Russia's Foreign Ministry said in Monday's statement that the move is a response to the "unacceptable action by the Canadian side that has inflicted serious damage to bilateral relations."
The government of Canadian Prime Minister Stephen Harper has acted in unison with the U.S. administration to introduce sanctions targeting members of Russian President Vladimir Putin's entourage following Russia's annexation of Ukraine's Crimea region.
The Russian list includes Harper's aides Christine Hogan and Wayne Wouters; the House of Commons speaker Andrew Scheer; Peter Van Loan, the government leader in the house; Senator Raynell Andreychuk; and other lawmakers.
Irwin Cotler, a parliament member of the opposition Liberal Party who was also on the list, tweeted that he sees the Russian sanctions "as a badge of honor."
The Russian Foreign Ministry said that Russia remains open to a "constructive" cooperation with Canada, but added that "we don't need such cooperation more than Ottawa does."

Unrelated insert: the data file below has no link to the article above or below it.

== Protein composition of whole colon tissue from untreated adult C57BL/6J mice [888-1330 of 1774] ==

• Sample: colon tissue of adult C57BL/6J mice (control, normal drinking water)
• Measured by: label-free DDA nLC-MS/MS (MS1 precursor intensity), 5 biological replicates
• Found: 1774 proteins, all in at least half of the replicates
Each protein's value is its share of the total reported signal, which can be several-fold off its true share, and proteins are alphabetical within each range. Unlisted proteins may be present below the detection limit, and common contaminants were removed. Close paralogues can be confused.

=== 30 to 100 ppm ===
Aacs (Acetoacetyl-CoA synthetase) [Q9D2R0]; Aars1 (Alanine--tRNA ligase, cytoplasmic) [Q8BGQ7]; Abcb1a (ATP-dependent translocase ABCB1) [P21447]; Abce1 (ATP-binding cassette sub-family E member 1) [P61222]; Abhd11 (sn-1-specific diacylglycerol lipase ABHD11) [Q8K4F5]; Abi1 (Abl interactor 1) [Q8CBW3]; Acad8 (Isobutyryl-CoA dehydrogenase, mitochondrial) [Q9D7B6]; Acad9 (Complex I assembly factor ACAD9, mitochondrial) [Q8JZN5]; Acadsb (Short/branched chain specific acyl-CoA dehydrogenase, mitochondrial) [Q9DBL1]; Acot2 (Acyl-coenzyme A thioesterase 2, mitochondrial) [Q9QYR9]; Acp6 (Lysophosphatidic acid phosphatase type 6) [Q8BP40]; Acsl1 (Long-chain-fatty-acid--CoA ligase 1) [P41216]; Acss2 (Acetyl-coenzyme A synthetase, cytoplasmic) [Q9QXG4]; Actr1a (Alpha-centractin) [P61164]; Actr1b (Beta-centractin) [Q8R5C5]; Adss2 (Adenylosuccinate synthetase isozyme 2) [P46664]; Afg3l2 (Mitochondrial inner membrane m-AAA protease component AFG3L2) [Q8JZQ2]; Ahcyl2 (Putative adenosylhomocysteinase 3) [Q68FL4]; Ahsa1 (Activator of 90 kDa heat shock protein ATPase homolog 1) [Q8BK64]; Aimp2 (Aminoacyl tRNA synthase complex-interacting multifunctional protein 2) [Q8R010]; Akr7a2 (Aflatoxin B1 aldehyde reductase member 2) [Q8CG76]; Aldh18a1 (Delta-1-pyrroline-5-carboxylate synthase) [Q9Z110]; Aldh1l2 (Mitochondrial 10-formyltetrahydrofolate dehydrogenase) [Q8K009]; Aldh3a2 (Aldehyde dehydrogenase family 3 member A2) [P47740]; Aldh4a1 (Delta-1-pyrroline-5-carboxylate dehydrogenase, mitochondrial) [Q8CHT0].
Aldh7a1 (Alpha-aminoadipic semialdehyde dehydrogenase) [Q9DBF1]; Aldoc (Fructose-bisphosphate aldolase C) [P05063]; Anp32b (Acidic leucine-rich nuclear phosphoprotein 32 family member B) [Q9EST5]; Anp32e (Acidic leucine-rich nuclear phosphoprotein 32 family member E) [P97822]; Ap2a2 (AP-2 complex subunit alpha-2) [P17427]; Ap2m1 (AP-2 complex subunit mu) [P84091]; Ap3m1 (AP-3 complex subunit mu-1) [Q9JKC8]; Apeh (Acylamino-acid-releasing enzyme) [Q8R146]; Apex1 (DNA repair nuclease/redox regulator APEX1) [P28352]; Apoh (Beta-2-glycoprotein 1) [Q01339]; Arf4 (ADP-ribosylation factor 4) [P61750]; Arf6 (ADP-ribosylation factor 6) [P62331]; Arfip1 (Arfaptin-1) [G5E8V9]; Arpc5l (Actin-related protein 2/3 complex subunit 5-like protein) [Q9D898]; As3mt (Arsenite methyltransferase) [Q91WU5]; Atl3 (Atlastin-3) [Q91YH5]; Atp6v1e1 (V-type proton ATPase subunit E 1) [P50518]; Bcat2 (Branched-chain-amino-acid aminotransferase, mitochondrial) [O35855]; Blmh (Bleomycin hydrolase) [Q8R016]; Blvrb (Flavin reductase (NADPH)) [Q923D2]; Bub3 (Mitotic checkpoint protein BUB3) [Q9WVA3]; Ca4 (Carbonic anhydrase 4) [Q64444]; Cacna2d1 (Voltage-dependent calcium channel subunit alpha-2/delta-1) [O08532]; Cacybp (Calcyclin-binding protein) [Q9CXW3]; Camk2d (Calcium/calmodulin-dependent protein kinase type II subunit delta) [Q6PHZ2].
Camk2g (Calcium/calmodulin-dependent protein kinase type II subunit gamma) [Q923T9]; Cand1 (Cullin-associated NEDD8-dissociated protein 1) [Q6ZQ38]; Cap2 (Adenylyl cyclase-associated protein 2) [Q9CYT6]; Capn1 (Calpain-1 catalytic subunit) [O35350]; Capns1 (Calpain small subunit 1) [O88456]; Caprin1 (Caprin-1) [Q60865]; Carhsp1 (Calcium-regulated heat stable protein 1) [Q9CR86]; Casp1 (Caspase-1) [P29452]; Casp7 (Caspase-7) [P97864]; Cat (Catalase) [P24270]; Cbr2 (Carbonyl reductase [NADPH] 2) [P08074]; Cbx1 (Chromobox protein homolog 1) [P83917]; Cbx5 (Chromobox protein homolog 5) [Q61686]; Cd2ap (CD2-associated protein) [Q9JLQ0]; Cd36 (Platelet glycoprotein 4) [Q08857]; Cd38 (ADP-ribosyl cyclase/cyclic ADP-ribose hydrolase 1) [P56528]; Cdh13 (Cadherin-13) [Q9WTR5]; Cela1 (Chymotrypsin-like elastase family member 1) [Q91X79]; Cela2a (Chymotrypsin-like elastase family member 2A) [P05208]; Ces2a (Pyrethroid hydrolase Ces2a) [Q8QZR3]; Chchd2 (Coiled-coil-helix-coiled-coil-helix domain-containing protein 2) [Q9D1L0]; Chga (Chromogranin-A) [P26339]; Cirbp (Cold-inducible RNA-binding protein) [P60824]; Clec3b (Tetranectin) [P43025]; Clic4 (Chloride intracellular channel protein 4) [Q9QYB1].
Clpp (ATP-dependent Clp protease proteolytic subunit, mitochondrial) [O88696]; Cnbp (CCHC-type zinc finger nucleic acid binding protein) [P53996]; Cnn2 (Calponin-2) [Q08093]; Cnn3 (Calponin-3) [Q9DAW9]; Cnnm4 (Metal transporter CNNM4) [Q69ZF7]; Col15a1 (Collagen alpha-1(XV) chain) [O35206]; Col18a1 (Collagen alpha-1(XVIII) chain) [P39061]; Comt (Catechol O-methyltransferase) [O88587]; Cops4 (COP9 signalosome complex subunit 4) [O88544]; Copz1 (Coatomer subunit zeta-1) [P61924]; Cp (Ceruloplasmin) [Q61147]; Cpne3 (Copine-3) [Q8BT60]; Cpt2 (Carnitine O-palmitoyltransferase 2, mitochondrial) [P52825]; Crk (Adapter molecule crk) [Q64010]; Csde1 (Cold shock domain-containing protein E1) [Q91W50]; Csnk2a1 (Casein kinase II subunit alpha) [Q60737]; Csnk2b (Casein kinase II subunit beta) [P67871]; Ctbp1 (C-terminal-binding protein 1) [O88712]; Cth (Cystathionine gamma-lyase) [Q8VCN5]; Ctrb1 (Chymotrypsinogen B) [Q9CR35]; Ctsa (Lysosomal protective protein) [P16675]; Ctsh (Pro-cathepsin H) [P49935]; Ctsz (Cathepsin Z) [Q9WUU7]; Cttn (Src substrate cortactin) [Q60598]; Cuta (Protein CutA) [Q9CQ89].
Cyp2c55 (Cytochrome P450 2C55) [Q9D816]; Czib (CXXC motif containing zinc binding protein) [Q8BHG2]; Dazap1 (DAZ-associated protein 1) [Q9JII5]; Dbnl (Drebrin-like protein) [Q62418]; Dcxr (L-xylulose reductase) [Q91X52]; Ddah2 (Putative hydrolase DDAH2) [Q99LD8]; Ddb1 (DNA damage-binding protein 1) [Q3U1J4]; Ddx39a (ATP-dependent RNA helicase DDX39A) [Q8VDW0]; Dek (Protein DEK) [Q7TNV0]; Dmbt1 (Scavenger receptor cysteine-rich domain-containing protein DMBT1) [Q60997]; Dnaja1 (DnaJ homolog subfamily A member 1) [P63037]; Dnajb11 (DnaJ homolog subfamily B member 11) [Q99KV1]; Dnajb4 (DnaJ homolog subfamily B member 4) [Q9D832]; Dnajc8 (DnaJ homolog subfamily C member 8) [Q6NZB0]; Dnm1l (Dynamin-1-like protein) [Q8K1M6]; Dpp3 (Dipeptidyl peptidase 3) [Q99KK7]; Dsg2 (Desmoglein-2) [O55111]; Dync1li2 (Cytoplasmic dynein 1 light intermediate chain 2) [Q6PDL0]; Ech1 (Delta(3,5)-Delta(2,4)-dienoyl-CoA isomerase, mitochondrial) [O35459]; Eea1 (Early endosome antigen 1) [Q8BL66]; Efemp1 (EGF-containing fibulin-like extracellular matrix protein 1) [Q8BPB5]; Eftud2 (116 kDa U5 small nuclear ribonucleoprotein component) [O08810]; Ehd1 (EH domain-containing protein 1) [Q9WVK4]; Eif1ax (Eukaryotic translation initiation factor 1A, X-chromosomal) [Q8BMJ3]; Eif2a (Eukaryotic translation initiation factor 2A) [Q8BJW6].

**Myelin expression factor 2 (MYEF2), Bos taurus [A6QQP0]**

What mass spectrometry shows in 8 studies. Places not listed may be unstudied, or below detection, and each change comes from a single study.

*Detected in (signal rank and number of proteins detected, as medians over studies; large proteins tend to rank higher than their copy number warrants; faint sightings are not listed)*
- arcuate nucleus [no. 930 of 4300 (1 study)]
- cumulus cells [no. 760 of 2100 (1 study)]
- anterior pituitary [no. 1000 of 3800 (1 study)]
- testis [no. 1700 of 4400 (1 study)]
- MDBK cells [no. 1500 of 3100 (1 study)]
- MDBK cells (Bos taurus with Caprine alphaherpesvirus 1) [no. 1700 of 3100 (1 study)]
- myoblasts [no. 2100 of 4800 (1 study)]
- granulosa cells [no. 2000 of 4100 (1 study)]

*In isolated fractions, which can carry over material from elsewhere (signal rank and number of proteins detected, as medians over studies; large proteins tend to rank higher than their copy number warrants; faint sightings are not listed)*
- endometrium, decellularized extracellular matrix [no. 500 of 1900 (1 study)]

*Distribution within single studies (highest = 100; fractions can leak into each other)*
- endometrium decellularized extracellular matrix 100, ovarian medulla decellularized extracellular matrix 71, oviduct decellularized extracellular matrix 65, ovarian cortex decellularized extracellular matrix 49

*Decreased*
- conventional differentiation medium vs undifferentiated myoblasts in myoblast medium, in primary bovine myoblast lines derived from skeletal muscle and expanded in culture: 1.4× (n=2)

Adam Hodge, a spokesman for Canadian Foreign Minister John Baird, said that the Russian statement was "concerning," adding that "Canadian officials named today by Russia aren't oligarchs or threatening to annex parts of peaceful neighbors by military force."
"We remain gravely concerned by the situation in Crimea and we will continue to voice our extreme displeasure with the Russian Federation on a variety of levels," Hodge said. "Instead of responding to the calls of the international community to withdraw their troops, Russia has continued its provocative actions. This is entirely unacceptable."